Mango Tree LLC is a mental health resource center based out of William Way Community Center that focuses on counseling Asians and Asian Americans. Services include couples therapy, wellness seminars and group therapy. 1315 Spruce Street, 2nd floor, (267) 603-7126
Cost: Sliding Scale. Reduced student rates. Some medical insurance accepted. Fee info here.
This national hotline, formerly the National Suicide Prevention Lifeline, is a network of crisis centers that provide free, confidential, 24/7 support to people suffering from suicidal or emotional distress. They offer specialized online resources on their website and services in Spanish and for the deaf and hard of hearing. 988
Philadelphia’s chapter of the National Alliance on Mental Illness, provides support groups and educational courses for people with mental illness. NAMI members work to advocate for policy supporting better care for mental illness. All facilitators of NAMI programs are people living with mental illness or their family members. To connect. (800) 950-NAMI (6264)
Based at the University of Pennsylvania, the Cohen Clinic provides mental health care for veterans and military members at no cost and with no long waits. 3535 Market Street, (844) 573-3146; (215) 898-1699. Crisis line: (800) 273-8255
Cost: Free for veterans and members of the military. Details here.
SAMHSA’s helpline is a 24/7, 365 day-a-year treatment and referral service connecting callers to treatment options near them for substance abuse and/or mental health disorders. Services are offered in English and Spanish. (800) 662-HELP (4357); TTY: (800) 487-4889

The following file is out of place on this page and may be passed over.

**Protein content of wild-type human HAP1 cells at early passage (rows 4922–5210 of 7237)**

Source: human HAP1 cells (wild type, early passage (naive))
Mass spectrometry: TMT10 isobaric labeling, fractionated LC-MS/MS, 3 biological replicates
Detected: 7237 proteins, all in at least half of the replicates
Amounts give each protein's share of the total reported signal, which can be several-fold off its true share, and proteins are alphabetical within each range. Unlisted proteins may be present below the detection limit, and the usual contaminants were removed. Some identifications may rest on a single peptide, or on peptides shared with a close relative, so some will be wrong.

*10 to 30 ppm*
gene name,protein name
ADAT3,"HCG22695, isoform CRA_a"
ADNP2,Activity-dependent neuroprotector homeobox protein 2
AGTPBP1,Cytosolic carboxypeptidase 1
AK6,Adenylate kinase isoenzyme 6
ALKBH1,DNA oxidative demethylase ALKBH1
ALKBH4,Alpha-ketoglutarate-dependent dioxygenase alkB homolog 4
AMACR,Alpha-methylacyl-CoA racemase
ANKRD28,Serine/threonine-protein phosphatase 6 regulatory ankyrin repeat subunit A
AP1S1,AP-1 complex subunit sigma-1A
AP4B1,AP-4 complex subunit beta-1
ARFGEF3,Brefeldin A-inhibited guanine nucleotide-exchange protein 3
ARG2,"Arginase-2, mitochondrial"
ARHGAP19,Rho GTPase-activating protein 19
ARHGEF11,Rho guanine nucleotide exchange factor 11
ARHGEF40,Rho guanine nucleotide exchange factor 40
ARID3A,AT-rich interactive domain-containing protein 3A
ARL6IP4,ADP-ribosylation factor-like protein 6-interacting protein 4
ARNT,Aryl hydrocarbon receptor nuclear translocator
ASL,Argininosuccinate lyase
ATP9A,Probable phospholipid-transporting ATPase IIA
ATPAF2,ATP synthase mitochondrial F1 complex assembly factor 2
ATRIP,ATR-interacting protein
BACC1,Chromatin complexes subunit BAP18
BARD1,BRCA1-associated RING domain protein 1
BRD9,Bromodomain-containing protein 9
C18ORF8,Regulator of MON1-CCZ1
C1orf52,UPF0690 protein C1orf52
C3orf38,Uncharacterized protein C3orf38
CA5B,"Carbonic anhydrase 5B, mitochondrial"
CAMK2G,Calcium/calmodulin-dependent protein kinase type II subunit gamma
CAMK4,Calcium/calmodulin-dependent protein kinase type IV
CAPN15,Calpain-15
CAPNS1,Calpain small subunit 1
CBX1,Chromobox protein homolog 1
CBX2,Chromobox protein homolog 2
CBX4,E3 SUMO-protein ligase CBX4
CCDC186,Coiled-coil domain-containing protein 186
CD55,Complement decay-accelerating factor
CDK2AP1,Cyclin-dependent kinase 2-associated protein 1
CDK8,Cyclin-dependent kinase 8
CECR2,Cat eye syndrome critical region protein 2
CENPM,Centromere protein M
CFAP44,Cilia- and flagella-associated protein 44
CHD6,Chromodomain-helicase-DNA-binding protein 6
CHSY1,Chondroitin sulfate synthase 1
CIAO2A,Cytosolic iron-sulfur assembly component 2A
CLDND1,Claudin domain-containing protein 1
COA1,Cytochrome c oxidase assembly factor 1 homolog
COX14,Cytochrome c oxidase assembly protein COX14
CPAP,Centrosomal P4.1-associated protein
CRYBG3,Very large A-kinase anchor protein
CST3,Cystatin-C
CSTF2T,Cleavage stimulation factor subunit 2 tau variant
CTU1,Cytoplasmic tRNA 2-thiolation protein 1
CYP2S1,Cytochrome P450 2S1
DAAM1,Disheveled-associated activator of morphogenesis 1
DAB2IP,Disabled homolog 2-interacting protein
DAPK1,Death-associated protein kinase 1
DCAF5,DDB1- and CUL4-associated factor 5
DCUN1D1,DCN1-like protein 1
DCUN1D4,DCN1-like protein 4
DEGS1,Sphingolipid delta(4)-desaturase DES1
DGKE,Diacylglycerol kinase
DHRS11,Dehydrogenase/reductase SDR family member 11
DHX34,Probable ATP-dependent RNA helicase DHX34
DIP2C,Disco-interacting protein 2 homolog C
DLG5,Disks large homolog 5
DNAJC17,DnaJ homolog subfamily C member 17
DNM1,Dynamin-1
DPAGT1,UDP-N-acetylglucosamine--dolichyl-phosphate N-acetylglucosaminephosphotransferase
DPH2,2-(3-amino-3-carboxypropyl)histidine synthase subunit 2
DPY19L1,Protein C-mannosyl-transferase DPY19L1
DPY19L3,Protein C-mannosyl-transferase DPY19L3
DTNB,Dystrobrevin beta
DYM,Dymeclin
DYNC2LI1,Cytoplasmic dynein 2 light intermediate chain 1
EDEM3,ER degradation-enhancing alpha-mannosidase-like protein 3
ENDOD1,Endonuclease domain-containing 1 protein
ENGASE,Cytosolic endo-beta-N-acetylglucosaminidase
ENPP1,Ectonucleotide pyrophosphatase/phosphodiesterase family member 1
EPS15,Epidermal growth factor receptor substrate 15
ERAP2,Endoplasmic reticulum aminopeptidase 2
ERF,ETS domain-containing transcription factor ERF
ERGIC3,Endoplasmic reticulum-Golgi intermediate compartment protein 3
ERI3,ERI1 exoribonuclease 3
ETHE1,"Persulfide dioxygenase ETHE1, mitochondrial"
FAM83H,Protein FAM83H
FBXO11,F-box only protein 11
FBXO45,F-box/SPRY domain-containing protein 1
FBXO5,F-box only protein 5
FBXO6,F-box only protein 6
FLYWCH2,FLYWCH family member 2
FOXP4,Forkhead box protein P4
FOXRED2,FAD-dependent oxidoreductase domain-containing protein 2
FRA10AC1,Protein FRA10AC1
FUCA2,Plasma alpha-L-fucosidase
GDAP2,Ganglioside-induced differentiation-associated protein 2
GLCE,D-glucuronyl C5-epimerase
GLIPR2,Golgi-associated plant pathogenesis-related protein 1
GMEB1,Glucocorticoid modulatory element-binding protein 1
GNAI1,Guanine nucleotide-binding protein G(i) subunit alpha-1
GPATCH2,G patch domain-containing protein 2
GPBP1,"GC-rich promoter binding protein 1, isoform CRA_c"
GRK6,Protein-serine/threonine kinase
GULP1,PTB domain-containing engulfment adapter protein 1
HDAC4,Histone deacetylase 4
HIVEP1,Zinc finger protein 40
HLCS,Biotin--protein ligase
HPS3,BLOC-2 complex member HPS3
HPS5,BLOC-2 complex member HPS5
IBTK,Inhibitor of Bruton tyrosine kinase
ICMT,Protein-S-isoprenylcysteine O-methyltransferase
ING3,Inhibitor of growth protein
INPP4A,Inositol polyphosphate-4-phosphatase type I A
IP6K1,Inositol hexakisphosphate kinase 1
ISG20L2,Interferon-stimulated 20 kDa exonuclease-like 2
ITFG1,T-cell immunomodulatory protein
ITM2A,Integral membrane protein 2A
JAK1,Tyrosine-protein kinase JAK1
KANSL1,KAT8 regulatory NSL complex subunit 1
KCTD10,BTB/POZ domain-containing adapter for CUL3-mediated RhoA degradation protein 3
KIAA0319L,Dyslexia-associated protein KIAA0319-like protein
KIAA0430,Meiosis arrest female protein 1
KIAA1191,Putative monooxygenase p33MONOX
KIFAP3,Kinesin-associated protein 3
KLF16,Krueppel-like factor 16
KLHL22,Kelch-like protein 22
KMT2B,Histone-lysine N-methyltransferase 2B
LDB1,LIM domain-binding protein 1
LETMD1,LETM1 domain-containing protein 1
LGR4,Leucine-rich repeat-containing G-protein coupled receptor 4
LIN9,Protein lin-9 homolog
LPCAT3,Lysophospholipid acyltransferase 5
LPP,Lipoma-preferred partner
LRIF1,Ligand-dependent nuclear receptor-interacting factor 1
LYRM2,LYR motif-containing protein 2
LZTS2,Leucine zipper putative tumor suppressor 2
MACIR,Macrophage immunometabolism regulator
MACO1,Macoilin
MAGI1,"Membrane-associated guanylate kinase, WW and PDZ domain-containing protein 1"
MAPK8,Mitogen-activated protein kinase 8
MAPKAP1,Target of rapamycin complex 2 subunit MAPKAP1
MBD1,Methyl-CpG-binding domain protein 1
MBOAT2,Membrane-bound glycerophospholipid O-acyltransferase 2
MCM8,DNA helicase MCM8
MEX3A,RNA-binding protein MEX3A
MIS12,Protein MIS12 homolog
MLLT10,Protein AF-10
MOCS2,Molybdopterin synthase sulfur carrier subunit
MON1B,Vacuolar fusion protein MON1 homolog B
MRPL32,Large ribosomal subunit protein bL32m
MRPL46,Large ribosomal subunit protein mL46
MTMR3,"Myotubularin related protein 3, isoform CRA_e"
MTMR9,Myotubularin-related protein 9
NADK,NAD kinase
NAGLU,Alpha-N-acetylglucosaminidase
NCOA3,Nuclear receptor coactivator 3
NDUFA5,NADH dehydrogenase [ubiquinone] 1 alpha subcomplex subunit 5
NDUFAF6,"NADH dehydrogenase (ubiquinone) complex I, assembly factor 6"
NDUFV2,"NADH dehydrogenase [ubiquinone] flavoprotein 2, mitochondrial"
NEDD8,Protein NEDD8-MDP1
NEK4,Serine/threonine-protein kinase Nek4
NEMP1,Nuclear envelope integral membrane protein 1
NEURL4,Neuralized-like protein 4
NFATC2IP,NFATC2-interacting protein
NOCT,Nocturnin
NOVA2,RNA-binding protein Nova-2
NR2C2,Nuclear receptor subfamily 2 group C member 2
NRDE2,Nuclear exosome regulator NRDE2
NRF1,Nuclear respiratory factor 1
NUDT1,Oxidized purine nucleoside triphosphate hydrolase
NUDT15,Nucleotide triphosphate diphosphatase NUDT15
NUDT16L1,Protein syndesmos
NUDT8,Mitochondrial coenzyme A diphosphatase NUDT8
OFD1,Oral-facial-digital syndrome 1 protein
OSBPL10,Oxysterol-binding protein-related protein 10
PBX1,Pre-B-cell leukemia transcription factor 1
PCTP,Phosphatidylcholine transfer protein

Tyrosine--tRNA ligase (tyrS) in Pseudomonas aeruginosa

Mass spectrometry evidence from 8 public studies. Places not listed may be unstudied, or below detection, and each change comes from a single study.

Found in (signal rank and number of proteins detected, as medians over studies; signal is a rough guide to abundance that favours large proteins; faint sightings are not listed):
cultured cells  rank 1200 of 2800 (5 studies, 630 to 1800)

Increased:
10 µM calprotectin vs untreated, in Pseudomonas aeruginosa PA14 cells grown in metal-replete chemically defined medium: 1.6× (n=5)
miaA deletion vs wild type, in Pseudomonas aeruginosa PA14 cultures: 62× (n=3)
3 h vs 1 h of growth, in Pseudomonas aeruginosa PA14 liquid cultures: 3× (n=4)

Master’s degree-level clinicians — many who speak Spanish and/or are queer or trans — staff a free, confidential hotline to offer grief and emotional support to school-age students from the Philadelphia region. The School District of Philadelphia and the Uplift Center for Grieving Children sponsor the line. (833) 745-4673
Philadelphians struggling with addiction can receive community-based recovery services: peer coaching, recovery support group meetings, and resources for accessing social services. Fill out this form to get started. Recovery text line: (267) 578-3215
For decades, William Way has provided outreach and support to Philly’s LGBTQIA+ community. Weeknights, peer counseling sessions consist of short-term and goal-oriented conversations that include referrals, if appropriate. There are recovery meetings too. Call before 8pm. 1315 Spruce Street, main number: (215) 732-2220; counseling: (267) 416-0451
WOAR (Women Organized Against Rape) provides support and referrals to victims of sexual assault through individual and group therapy, both traditional and through dance, music and yoga. 24-hour crisis hotline: (215) 985-3333; Online chat, 1617 JFK Boulevard, #800, (215) 985-3315
Updated July 24, 2023.
The Citizen is one of 20 news organizations producing Broke in Philly, a collaborative reporting project on solutions to poverty and the city’s push towards economic mobility. Follow the project on Twitter @BrokeInPhilly.
MORE ON MENTAL HEALTH FROM THE PHILADELPHIA CITIZENHeader photo by Dan Meyers on Unsplash